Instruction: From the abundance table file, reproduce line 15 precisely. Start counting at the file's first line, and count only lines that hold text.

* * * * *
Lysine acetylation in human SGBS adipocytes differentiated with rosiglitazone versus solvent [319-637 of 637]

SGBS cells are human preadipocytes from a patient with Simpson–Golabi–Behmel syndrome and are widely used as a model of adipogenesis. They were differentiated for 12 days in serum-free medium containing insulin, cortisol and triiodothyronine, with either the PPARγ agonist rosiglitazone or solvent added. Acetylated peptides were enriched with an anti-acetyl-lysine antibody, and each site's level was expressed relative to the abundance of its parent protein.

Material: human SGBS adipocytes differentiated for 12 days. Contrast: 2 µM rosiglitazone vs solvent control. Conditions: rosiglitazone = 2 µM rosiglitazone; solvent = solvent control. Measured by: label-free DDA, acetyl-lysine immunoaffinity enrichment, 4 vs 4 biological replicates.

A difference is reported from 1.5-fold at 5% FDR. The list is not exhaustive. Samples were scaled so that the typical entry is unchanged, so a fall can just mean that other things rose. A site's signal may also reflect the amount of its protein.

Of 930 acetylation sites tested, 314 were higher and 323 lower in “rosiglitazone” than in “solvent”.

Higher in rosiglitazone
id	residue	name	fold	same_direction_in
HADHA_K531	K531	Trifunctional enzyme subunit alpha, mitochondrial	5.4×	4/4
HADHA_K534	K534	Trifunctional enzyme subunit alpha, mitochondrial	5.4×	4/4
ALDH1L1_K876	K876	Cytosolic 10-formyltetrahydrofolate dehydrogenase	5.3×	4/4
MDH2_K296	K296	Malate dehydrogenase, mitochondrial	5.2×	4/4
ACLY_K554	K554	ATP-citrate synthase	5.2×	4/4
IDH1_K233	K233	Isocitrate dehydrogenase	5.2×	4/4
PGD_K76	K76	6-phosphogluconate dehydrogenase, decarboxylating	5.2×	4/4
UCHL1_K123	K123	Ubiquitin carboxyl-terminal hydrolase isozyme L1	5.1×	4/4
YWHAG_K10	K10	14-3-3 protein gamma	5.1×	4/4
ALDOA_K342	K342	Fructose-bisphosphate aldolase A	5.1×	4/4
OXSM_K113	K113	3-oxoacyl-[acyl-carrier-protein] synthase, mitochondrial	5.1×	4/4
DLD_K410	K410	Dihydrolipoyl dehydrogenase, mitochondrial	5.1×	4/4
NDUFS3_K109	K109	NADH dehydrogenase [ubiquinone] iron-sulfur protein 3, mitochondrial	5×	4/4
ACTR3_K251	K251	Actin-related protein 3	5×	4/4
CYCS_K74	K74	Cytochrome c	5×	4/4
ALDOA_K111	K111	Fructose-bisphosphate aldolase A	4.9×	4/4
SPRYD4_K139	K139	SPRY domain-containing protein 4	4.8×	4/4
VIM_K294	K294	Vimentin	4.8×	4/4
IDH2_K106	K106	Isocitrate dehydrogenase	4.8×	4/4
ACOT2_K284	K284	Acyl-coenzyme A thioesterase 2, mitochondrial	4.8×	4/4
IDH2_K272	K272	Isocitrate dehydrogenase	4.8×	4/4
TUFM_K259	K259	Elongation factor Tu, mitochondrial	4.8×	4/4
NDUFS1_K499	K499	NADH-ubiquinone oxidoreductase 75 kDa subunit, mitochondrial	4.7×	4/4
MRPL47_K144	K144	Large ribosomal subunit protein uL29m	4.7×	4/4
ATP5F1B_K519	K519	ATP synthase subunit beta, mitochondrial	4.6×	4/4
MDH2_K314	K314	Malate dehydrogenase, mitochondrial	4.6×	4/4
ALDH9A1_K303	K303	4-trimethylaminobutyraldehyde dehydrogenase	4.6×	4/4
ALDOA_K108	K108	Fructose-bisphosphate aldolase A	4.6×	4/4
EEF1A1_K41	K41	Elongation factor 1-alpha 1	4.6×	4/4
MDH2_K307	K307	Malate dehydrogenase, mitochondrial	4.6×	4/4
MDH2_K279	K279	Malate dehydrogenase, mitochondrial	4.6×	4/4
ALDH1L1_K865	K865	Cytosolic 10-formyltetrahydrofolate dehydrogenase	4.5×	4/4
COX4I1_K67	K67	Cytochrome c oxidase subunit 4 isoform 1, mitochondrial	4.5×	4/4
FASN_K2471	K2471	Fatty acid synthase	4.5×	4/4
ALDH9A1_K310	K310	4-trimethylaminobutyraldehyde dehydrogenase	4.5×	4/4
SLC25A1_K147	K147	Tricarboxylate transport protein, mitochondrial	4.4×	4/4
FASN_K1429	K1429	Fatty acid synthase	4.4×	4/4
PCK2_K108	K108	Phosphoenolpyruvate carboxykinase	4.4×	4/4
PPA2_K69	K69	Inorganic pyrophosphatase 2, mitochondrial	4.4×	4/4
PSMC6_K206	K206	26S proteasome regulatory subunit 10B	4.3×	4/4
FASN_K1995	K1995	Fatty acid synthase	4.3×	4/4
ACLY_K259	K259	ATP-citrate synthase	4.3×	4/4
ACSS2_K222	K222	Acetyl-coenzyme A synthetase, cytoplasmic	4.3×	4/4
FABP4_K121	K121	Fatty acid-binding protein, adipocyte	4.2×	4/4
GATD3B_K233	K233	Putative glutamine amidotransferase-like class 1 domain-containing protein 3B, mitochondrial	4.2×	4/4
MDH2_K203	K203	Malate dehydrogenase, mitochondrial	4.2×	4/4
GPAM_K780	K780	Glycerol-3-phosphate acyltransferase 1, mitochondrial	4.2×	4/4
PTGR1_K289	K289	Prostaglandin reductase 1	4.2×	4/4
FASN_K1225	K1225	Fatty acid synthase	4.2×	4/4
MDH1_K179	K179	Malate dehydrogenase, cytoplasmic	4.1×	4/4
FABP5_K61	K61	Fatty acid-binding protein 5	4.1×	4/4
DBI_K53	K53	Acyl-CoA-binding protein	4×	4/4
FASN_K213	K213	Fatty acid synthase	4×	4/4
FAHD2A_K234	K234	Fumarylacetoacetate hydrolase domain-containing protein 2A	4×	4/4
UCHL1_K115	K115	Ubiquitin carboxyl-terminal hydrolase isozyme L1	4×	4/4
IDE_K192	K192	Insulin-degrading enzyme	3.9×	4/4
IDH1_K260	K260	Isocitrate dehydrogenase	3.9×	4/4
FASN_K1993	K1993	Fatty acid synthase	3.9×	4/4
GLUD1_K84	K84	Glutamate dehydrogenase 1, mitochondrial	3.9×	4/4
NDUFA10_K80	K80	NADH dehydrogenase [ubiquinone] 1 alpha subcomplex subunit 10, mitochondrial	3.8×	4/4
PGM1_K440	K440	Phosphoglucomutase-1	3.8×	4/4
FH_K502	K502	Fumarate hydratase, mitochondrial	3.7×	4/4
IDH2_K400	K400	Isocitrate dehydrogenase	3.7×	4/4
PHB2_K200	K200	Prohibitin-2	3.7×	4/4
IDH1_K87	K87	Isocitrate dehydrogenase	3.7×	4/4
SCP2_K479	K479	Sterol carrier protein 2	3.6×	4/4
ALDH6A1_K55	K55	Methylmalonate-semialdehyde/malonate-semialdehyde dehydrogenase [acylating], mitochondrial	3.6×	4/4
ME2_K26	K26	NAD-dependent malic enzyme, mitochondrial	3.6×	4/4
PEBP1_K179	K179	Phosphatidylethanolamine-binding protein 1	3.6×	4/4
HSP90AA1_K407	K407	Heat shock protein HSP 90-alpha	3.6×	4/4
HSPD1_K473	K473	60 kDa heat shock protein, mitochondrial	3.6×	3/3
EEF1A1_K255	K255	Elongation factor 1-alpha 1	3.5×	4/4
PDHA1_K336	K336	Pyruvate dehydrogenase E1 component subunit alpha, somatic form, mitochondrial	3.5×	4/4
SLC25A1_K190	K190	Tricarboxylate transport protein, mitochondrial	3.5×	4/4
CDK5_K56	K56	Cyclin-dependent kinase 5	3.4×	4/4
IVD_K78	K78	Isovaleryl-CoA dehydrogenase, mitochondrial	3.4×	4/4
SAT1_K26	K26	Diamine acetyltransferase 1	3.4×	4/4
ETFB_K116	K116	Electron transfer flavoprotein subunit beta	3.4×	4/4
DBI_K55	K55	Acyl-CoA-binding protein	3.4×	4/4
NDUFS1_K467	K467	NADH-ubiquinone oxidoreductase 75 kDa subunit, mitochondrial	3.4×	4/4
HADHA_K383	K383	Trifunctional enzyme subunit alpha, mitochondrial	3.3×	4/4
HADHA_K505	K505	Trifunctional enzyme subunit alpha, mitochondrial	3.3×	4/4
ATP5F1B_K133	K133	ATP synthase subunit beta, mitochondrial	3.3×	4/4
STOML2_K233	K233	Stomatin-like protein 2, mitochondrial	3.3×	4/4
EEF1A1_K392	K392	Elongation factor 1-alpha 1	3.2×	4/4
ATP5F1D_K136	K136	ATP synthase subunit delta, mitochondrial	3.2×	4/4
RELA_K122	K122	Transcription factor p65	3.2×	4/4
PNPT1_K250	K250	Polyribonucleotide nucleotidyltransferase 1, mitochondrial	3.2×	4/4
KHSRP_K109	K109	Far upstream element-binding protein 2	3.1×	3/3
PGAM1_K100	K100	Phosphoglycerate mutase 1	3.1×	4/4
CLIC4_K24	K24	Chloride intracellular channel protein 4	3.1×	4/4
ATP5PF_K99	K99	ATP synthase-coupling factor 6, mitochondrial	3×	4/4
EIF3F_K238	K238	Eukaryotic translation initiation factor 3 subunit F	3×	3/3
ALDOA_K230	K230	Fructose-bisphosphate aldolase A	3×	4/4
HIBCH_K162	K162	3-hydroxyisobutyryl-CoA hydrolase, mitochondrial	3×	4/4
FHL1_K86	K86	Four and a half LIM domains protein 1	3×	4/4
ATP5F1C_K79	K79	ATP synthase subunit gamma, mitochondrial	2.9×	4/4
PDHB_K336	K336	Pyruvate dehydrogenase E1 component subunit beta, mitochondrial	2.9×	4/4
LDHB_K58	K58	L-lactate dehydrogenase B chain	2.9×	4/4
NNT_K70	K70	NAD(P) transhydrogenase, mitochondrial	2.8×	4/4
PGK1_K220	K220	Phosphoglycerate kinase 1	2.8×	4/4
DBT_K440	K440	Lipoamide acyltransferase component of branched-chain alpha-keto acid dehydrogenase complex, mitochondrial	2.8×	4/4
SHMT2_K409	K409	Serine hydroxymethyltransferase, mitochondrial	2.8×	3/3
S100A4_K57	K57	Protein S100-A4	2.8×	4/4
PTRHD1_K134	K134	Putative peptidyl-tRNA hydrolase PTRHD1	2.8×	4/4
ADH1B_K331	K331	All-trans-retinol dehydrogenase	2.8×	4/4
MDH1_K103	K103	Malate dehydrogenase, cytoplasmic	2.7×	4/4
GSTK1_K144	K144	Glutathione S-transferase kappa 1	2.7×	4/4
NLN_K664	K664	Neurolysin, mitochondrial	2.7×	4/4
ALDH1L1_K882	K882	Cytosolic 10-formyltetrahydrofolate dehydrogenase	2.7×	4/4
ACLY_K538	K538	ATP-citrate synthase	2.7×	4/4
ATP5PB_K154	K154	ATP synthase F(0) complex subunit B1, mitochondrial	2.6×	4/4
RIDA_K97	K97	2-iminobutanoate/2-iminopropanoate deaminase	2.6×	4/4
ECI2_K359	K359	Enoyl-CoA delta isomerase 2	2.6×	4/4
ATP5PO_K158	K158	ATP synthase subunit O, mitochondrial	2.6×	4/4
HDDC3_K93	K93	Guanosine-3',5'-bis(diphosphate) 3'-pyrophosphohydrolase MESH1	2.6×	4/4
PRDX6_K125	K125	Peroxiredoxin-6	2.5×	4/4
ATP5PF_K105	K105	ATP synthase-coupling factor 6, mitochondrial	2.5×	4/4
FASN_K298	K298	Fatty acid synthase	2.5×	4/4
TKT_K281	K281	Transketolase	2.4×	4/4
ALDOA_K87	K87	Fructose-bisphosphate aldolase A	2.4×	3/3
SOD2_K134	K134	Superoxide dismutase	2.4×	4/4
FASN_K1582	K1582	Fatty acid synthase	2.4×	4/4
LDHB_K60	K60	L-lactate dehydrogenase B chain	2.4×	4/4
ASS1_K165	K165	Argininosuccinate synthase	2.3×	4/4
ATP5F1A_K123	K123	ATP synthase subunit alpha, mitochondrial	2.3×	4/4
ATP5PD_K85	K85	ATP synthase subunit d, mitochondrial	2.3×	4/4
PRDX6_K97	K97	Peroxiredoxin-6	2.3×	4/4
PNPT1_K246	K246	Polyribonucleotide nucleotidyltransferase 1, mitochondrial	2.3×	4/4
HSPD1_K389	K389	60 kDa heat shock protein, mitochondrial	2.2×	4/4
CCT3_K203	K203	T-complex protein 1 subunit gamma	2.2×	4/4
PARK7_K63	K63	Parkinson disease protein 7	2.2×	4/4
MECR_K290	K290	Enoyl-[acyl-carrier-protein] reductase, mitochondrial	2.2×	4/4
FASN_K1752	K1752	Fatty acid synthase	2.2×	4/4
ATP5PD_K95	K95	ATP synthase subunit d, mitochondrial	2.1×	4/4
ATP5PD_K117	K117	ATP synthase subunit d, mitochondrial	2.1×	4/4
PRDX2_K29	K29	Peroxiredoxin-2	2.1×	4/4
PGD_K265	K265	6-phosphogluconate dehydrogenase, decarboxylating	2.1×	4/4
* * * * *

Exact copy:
UCHL1_K123	K123	Ubiquitin carboxyl-terminal hydrolase isozyme L1	5.1×	4/4